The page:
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3D Printing Tradeoffs and Optimization

Written by Max Murphy. Posted in 3D Model

There are four areas where tradeoffs are commonly made in 3D printing:

  • conventional and additive manufacturing processes
  • additive manufacturing processes
  • 3D printer selection
  • different parameter settings in a 3D printer’s build process

The most common design goals considered for 3D printing tradeoffs are strength, speed of printing, minimum feature resolution, and cost.  The same 3D model can be manufactured using different processes and parameter settings to optimize one or more these aspects of the finished design. Making the right 3D printing tradeoffs for optimum results requires an understanding of design principles and the possibilities inherent in the process.

3d Printing IP Issues

Written by Max Murphy. Posted in 3D Model, Legal Issues, Rules of Thumb

One good way to make predictions about the future of a new technology is to examine the paths that similar technologies have taken historically and use them to draw likely trajectories. As Mark Twain observed, “History may not repeat itself but it does rhyme.” New technologies solve existing problems in in new ways, obsoleting existing solutions for the same needs. Despite some of the sensationalism a closer examination of intellectual property challenges faced by earlier technologies shows that they rhyme with 3D printing IP issues. These challenges offer a roadmap for the likely evolution of 3D printing–and related technologies like 3D scanning and 3D modeling.

3D printer combinations

Written by Max Murphy. Posted in 3D Model

3D printing’s first impact was in the prototype sector of the manufacturing process. 3D printing will not replace traditional (“subtractive”) manufacturing methods, but rather 3D printing technology will be combined with pre-existing machines.  There are currently five machines that are most likely going to be the future of 3D printer combinations.

3D Printing: The Next Best Thing But Not Yet

Written by Max Murphy. Posted in 1 Idea Stage, 2 Open for Business Stage, 3 Early Customer Stage, Customer Development

3D printing is overhyped and its implications are not well understood. It will be twenty plus years before there is a 3D printer in most homes due to limitations of the cost of the machine, material, obtaining software and learning how to use the software. Other fundamentally problem that prevent 3D printers being adapted by the public are to understanding of design, physics, and material science and a change of behavior of making things at home.

Chris Yonge on 3D Printing: Past, Present, Future

Written by Max Murphy. Posted in Events, Video

The following is a guest post by Max Murphy, a mechanical engineering student who is interested in the implications of  3D printing or positive manufacturing for  mechanical design, its synergies with animation, and potential for fostering new opportunities for entrepreneurs. Max is an intern at DreamWorks and returns to his sophomore year in college this fall.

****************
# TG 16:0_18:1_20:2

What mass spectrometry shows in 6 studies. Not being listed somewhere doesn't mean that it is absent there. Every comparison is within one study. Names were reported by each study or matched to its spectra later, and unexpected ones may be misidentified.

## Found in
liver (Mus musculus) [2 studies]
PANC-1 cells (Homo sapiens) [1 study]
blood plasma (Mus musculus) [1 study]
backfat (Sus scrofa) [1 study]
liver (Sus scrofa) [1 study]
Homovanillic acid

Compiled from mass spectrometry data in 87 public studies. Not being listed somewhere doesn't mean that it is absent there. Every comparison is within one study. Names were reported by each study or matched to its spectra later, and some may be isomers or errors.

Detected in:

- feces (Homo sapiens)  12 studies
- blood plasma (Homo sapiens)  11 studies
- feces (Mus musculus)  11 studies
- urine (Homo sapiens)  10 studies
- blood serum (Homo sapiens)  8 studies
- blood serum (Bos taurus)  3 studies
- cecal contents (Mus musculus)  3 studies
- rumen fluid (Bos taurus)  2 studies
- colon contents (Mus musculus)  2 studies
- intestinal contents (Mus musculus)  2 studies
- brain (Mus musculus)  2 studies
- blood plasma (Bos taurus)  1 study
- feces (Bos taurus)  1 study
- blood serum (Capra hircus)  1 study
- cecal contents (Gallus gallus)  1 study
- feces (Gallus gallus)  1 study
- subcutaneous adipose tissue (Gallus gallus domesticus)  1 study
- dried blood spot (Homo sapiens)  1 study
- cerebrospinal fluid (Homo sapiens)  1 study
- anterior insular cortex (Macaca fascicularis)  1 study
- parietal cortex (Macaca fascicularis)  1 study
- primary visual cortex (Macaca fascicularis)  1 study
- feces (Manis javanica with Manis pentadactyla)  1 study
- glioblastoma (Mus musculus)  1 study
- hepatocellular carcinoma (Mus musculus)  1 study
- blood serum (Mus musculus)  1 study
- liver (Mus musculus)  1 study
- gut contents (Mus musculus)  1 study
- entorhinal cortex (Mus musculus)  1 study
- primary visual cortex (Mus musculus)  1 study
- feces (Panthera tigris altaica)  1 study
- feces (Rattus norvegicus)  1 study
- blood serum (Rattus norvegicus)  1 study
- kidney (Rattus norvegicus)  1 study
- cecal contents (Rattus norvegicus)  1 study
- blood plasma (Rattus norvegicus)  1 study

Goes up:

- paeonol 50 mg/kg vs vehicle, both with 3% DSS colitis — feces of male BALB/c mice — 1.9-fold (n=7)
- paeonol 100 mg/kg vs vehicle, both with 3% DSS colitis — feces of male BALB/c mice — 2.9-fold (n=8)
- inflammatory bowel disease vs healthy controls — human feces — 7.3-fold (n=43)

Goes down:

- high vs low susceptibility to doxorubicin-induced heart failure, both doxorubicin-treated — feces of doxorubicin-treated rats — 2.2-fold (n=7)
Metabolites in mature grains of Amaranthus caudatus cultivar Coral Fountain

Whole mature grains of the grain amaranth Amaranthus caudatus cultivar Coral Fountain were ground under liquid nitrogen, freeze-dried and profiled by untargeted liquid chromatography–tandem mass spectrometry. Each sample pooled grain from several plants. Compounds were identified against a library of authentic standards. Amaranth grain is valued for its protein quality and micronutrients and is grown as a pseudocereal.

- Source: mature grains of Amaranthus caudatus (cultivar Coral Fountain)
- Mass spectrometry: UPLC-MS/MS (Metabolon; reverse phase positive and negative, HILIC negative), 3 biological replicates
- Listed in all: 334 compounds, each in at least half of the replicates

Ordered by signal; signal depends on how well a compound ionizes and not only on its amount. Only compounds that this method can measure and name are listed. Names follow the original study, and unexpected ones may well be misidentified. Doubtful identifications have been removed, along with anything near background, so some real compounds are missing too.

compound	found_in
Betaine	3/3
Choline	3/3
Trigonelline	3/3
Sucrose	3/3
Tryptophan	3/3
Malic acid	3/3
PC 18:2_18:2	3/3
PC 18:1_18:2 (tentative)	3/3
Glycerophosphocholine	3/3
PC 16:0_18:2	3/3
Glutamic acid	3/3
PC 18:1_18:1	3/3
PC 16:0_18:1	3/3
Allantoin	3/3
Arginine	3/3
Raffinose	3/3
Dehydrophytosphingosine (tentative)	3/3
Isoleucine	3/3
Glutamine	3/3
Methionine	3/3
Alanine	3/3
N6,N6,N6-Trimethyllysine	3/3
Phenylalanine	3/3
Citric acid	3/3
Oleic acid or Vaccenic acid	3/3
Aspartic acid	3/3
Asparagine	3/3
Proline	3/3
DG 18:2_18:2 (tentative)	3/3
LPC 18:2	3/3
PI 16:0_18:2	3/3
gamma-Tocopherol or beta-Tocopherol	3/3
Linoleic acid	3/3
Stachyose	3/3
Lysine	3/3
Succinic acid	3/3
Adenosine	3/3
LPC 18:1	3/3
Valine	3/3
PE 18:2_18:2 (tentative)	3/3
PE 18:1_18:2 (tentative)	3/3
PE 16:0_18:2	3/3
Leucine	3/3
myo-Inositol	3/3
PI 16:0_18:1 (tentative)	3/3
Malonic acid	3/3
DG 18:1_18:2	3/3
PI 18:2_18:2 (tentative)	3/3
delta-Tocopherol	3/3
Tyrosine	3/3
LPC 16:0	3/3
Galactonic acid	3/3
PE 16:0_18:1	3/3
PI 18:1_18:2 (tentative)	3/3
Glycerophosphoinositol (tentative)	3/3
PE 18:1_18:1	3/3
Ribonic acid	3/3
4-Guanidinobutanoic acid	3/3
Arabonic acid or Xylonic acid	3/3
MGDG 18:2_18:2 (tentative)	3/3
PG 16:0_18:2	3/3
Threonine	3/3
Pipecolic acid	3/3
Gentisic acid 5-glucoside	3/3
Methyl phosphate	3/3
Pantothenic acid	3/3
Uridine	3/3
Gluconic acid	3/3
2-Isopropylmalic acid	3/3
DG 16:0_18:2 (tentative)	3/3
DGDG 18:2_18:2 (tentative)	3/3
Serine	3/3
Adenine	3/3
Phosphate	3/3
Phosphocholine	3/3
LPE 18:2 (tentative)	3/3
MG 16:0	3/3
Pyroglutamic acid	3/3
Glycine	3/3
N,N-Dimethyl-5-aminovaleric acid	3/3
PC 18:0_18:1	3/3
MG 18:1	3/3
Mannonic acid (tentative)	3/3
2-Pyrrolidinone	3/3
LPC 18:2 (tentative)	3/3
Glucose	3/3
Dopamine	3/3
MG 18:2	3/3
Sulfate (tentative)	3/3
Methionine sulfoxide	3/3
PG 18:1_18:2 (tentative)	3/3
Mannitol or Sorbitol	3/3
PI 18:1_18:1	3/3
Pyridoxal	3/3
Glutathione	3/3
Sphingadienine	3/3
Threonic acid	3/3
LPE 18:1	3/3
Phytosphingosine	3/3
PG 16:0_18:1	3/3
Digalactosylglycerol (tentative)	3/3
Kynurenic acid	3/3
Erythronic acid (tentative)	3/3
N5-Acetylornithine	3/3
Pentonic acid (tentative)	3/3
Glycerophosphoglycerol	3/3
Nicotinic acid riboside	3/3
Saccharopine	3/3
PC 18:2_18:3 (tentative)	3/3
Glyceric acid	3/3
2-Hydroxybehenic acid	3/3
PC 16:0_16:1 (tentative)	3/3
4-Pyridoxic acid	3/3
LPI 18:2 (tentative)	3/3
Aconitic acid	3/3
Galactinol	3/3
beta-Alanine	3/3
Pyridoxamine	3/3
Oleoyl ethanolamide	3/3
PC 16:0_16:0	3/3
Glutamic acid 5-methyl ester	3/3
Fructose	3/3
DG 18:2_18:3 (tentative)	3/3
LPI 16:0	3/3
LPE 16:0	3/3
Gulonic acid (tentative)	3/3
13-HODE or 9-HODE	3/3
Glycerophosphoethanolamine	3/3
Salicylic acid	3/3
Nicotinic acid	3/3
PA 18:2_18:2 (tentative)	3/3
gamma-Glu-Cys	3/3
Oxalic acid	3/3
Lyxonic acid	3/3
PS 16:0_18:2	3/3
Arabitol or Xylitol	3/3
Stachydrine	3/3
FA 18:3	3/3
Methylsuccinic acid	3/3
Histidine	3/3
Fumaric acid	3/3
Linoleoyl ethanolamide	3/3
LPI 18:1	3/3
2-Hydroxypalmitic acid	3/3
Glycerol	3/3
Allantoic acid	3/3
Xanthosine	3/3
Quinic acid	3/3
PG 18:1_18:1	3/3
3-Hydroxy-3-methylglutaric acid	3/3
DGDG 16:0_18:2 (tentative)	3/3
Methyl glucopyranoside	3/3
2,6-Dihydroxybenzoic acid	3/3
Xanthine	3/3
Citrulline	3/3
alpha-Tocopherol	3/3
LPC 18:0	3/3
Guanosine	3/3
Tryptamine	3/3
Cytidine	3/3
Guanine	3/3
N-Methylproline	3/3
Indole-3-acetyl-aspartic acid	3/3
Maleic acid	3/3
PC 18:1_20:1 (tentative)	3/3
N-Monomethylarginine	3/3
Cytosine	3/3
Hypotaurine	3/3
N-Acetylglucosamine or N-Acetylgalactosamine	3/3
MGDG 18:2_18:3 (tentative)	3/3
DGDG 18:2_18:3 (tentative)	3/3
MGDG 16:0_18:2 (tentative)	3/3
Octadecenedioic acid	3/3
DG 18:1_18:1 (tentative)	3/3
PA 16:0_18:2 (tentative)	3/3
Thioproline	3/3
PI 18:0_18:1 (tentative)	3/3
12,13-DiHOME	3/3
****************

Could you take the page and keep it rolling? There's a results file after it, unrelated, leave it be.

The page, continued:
3D Printing: Past, Present, and Future

I attended a great talk by Chris Yonge on “3D Printing: Past, Present, and Future” on Monday August 18 at Sandbox Suites in Sunnyvale that was sponsored by the Silicon Valley Startup: Idea to IPO group. It was a fantastic presentation that communicated a practical understanding of several different types of 3D printing processes with videos that highlighted the theory of operation for each type of printer. Chris also offered a list of useful open source tools for mechanical design, animation, and 3D printing that is available at  http://www.studiocruz.com/downloads/studio-cruz-open-source-guide-20130115.pdf

Here is Chris’ bio from the talk (links added):

Chris Yonge is qualified as an architect and a product designer who founded StudioCruz.  He has been involved in 3D design and production for twenty years. He holds a number of published patents, the latest being for VariCruz a mechanically-linked continuously variable gear, and uses 3D printing in metal and plastics as part of the development process. Chris is a lecturer at the University of California, Santa Cruz School of Engineering.

Unfortunately a recording was not made of the talk but here are two others he has done that are quite good.

3D Printing Is Fostering Four Quiet Revolutions

Yonge outlines “four quiet revolutions” that 3D printing or positive manufacturing will likely bring about:

  1. How we make:  Machine shop equipment was traditionally subtractive: grinding, cutting, drilling based on linear or rotary motion.
  2. How we design:  Three-dimensional printing is enabling us to go from a three-dimensional model in my mind to recording it and communicating and editing it on a computer and then making it.
  3. How we communicate:  One of the oldest cave drawings known condenses three dimensions plus time (and related emotions) into a flat two dimensional drawing. Our ability to communicate was unchanged for 149 centuries until motion pictures added time, 3D computer models allowed for a third dimension, and now we can make what we visualize with 3D printing.
  4. How we finance:  Open source recipes are going unlock a tremendous amount of creativity. Kickstarter models will enable many new products and companies to be launched via crowdsourcing.

Animation & 3D Printing Add New Dimensions to Creativity

A video with synchronized slides of one his Santa Cruz Engineering lectures is available at
https://slideslive.com/38891762/computer-animation-and-3d-printing-new-dimensions-to-creativity

Chris Yonge has a YouTube Channel with more than 50 videos at https://www.youtube.com/user/chrisyonge/videos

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